I had read the last two winners of the Pulitzer Prize for fiction before they won - no literature bandwagon jumper was I. So when Elizabeth Strout won this year's award for her collection of linked stories, Olive Kitteridge, I was a bit disappointed that I hadn't read the book: after all, it had been sitting on my to-read shelf for the last two months. (I'm, obviously, easily disappointed.)
The Pulitzer winner pushed Strout's book to the top of the heap and I read in a couple of sittings this weekend.
My verdict? It's good, yes; it's well-written, no doubt; but it feels ordinary at the same time. I'm not sure Strout takes any real risks. I guess putting a supposedly unlikeable character at the centre of many of the stories could be seen as a risk but I didn't hate Olive Kitteridge; perhaps I know too many people like her.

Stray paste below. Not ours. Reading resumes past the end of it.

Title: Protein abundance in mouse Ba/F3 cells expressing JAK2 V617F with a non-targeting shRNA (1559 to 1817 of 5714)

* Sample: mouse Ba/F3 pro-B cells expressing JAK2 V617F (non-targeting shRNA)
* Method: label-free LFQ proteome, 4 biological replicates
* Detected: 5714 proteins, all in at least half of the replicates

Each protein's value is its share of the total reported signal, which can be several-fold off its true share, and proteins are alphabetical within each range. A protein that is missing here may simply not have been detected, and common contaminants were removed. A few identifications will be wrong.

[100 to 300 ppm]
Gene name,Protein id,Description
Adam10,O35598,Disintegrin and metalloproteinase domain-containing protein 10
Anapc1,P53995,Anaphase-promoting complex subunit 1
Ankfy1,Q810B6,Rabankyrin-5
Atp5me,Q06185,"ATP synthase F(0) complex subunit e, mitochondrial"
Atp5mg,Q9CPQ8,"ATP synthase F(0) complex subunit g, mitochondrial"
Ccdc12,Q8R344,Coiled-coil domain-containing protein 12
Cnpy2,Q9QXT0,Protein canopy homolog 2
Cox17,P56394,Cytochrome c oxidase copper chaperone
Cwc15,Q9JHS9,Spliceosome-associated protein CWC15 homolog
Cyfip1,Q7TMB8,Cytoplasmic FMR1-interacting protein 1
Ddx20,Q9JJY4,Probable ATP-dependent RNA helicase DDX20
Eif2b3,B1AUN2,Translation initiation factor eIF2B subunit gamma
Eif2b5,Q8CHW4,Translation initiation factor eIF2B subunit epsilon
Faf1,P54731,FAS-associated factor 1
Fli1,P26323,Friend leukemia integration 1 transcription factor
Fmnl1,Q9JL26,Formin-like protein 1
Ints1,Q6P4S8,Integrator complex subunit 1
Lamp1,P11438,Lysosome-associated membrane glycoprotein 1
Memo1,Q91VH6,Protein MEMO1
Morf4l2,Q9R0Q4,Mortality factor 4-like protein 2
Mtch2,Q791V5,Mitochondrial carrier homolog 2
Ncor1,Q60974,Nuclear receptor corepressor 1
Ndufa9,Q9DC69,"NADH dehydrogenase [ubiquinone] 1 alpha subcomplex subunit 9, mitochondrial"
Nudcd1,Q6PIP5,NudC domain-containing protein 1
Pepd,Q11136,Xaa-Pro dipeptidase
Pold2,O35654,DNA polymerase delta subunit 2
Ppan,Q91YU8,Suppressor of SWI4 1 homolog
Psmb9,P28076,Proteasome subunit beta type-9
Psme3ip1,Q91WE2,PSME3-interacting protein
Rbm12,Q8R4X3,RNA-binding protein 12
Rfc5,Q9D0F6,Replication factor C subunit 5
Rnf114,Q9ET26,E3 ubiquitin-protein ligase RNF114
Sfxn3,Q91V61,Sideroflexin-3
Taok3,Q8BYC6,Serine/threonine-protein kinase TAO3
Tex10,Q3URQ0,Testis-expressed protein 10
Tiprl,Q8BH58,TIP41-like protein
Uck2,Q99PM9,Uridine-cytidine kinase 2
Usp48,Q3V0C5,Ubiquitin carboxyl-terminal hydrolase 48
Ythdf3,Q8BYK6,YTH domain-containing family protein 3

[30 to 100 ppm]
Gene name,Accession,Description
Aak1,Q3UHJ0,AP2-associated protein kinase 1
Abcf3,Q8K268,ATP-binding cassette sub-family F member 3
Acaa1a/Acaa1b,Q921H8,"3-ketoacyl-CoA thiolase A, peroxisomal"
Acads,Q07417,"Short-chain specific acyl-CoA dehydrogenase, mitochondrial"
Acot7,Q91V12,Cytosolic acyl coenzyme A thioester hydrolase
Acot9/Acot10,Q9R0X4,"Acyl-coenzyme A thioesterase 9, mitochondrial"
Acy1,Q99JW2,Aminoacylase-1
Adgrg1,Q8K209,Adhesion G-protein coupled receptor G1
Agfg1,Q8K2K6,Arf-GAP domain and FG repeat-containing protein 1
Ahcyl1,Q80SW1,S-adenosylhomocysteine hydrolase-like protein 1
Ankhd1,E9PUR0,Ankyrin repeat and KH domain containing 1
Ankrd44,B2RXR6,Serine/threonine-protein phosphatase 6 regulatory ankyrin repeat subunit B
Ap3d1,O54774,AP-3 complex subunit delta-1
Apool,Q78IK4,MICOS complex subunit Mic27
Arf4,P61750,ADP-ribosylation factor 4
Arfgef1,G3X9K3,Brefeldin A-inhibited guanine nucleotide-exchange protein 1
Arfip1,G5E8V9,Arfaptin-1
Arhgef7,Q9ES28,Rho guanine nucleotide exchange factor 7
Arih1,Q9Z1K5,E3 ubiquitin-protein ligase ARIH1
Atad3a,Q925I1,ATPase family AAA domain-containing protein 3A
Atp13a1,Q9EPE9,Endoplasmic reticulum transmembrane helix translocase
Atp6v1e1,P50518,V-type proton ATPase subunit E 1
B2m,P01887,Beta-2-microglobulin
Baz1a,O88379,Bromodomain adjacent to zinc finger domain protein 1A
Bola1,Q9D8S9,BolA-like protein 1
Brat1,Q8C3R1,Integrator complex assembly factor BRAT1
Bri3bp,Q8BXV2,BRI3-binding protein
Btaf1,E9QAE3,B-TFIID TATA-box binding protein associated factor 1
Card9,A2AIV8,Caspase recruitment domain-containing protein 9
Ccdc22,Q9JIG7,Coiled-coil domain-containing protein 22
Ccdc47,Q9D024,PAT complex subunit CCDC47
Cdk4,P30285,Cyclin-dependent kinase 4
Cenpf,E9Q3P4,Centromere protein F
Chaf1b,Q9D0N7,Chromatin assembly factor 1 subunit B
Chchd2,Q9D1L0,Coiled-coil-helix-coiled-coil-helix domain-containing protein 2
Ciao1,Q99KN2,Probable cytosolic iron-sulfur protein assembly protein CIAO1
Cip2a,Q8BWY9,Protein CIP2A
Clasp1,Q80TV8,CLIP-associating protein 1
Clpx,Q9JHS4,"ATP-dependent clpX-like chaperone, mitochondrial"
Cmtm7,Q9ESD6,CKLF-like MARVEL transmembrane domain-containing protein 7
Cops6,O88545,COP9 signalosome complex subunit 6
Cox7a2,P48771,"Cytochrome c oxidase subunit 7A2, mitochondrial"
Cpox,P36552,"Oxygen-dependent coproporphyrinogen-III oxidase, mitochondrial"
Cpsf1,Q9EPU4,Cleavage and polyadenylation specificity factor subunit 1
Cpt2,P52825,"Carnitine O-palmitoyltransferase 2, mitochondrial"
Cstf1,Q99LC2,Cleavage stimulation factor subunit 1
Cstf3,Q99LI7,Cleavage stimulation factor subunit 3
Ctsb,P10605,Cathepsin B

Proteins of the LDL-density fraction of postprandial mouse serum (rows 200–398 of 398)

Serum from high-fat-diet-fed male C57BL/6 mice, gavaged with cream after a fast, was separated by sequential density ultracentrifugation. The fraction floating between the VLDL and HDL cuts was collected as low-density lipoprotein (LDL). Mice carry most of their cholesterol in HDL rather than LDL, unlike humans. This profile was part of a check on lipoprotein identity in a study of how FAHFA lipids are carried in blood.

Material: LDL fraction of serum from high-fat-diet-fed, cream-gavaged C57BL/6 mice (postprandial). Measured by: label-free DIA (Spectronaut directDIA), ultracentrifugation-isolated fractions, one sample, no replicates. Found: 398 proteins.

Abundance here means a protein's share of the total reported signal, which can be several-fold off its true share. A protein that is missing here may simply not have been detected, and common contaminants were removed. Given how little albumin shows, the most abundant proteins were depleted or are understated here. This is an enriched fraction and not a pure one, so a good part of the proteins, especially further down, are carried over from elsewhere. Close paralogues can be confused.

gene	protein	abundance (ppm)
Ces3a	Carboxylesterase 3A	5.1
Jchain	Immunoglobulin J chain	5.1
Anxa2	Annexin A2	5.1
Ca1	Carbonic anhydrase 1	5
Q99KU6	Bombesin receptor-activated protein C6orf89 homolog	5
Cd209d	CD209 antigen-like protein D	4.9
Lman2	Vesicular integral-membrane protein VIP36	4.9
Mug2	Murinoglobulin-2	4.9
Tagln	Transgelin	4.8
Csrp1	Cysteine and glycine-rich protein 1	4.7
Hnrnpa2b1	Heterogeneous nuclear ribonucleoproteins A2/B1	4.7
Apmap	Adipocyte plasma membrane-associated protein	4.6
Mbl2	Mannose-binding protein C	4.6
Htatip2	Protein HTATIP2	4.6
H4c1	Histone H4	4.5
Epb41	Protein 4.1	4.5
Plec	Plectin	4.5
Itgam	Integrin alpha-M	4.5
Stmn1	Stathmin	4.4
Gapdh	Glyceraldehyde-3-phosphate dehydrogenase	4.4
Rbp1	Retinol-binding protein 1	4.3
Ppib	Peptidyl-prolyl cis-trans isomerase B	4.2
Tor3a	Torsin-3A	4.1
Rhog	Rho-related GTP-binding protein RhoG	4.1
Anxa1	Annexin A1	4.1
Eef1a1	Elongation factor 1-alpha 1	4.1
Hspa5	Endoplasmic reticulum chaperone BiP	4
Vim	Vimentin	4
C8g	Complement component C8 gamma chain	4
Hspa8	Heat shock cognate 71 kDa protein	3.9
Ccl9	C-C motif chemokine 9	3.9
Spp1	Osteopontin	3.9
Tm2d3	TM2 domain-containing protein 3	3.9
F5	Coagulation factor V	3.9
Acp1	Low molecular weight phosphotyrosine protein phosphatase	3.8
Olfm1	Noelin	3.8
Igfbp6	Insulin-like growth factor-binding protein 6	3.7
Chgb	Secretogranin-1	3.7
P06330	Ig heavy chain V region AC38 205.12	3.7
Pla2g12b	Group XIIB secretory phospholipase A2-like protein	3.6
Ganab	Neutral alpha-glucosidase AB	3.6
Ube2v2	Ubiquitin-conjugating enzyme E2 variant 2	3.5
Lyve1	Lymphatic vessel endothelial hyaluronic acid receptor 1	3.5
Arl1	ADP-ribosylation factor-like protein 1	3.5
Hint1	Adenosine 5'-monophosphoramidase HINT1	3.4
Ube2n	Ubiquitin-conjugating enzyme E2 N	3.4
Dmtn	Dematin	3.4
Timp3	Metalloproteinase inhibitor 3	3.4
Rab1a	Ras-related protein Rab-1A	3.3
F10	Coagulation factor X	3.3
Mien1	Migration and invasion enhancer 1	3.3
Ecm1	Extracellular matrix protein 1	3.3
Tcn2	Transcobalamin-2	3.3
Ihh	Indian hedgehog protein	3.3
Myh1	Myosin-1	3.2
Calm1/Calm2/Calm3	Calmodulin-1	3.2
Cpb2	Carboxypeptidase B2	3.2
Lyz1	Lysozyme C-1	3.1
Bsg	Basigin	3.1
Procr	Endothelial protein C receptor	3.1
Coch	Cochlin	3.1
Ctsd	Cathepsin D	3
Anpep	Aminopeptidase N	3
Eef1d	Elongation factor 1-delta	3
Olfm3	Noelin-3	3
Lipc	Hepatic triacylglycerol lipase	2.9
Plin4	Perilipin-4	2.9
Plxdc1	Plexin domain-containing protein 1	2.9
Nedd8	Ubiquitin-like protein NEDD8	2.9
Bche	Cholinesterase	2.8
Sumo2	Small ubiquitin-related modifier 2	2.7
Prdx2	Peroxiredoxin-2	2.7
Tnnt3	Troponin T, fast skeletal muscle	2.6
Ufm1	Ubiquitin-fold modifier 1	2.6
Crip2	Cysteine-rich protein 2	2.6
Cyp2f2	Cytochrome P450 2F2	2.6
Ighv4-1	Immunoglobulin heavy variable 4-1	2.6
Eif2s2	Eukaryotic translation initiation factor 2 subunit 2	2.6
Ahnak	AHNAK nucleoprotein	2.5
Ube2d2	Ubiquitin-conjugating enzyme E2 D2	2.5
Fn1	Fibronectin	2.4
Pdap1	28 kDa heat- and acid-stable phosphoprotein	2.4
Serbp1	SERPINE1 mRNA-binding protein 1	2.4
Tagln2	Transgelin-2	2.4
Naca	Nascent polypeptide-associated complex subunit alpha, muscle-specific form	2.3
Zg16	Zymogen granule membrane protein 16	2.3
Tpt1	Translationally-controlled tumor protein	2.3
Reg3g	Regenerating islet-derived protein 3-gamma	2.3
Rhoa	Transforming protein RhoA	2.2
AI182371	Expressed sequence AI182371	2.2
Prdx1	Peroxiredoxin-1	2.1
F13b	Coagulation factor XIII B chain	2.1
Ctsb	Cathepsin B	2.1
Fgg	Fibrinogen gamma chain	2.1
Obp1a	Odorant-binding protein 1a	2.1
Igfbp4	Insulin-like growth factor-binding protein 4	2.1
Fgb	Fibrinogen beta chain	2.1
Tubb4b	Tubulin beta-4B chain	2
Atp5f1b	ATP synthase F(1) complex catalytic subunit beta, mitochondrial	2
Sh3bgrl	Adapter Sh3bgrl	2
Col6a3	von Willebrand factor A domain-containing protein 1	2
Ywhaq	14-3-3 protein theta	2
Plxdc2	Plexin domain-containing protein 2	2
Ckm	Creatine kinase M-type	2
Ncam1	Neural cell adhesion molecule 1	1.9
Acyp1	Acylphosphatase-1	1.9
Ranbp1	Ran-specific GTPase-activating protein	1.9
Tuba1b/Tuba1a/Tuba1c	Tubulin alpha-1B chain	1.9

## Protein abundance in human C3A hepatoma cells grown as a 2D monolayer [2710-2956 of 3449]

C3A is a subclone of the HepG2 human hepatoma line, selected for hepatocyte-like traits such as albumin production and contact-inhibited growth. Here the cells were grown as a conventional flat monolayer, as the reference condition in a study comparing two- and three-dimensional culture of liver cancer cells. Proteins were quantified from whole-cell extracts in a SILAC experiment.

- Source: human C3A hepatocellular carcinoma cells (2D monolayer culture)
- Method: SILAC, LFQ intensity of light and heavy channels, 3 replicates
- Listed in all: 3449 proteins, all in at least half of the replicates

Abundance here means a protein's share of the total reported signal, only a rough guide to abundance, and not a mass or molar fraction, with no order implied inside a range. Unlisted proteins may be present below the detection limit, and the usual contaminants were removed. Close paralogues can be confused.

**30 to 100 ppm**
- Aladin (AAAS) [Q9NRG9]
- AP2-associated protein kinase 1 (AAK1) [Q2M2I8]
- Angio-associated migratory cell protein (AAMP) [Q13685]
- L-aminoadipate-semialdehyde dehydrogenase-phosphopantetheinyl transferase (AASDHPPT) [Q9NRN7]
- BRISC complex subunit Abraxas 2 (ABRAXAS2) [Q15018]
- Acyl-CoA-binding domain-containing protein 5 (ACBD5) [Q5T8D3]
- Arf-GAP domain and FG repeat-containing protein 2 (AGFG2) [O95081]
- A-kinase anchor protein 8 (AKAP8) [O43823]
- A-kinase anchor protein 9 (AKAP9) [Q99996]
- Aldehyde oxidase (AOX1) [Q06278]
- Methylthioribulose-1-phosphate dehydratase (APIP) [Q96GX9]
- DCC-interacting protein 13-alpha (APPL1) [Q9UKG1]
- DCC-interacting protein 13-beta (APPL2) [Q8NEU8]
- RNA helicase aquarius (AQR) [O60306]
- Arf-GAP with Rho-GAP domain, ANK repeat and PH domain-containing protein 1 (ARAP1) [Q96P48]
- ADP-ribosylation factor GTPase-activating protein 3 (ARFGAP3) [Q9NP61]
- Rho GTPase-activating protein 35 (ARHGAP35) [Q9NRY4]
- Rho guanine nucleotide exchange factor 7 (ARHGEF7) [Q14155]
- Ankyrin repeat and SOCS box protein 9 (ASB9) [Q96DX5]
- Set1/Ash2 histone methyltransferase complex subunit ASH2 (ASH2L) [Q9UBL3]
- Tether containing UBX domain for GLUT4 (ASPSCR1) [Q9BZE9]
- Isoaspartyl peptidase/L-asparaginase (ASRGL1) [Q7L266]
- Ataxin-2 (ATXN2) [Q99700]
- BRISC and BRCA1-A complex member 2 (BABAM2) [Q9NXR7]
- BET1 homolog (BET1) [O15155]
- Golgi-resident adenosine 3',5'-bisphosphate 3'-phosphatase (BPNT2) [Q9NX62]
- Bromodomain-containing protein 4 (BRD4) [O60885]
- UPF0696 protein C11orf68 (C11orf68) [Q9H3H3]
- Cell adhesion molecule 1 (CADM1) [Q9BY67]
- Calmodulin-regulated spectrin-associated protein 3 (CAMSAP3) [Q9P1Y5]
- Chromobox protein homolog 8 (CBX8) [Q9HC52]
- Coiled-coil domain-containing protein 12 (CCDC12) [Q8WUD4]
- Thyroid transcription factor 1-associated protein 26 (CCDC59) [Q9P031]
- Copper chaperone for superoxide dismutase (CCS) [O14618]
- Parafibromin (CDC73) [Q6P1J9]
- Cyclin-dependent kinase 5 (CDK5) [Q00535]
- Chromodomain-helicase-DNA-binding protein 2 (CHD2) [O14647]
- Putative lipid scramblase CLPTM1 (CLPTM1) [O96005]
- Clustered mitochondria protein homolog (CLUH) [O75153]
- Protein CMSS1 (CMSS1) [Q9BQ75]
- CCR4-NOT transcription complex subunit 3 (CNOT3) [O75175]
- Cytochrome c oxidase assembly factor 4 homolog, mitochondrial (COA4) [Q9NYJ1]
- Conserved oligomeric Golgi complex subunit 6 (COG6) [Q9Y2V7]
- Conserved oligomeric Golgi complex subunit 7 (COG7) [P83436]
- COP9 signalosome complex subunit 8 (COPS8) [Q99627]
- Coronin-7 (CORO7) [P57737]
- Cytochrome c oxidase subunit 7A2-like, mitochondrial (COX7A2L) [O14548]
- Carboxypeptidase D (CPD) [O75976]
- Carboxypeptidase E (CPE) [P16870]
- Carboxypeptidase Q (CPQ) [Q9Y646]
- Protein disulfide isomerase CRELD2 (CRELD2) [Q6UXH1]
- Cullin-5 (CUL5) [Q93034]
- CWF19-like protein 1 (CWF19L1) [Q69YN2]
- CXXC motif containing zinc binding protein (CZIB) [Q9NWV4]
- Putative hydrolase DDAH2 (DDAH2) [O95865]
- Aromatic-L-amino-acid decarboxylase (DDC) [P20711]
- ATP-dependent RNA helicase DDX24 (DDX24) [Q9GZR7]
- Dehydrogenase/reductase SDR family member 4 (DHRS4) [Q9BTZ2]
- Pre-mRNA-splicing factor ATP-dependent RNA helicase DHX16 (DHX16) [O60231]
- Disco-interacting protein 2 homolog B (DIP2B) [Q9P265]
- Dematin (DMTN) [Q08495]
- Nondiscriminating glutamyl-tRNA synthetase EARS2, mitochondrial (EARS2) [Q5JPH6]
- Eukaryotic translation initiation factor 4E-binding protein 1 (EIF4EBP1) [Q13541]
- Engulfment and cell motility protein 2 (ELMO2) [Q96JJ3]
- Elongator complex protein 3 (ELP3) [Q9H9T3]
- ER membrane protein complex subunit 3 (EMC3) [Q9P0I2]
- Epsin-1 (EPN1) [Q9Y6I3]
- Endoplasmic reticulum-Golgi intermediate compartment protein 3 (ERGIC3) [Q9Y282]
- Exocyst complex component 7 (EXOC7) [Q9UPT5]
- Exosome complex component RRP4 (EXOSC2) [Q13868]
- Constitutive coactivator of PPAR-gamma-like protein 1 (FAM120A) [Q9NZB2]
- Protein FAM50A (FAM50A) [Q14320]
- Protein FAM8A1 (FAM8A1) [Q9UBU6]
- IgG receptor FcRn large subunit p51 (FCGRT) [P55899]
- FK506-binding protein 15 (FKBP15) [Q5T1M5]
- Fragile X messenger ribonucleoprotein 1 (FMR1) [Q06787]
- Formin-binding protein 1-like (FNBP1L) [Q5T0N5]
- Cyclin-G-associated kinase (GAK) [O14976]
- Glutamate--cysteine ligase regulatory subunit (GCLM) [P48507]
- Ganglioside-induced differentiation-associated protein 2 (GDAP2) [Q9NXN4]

Where's my evidence for my less-than-impressed views? That would take a legitimate attempt at reviewing Olive Kitteridge; bit lazy to do that. Instead, know this: there are worse novels than this year's Pulitzer winner and there are better ones. No matter who wins any year, this will always be true.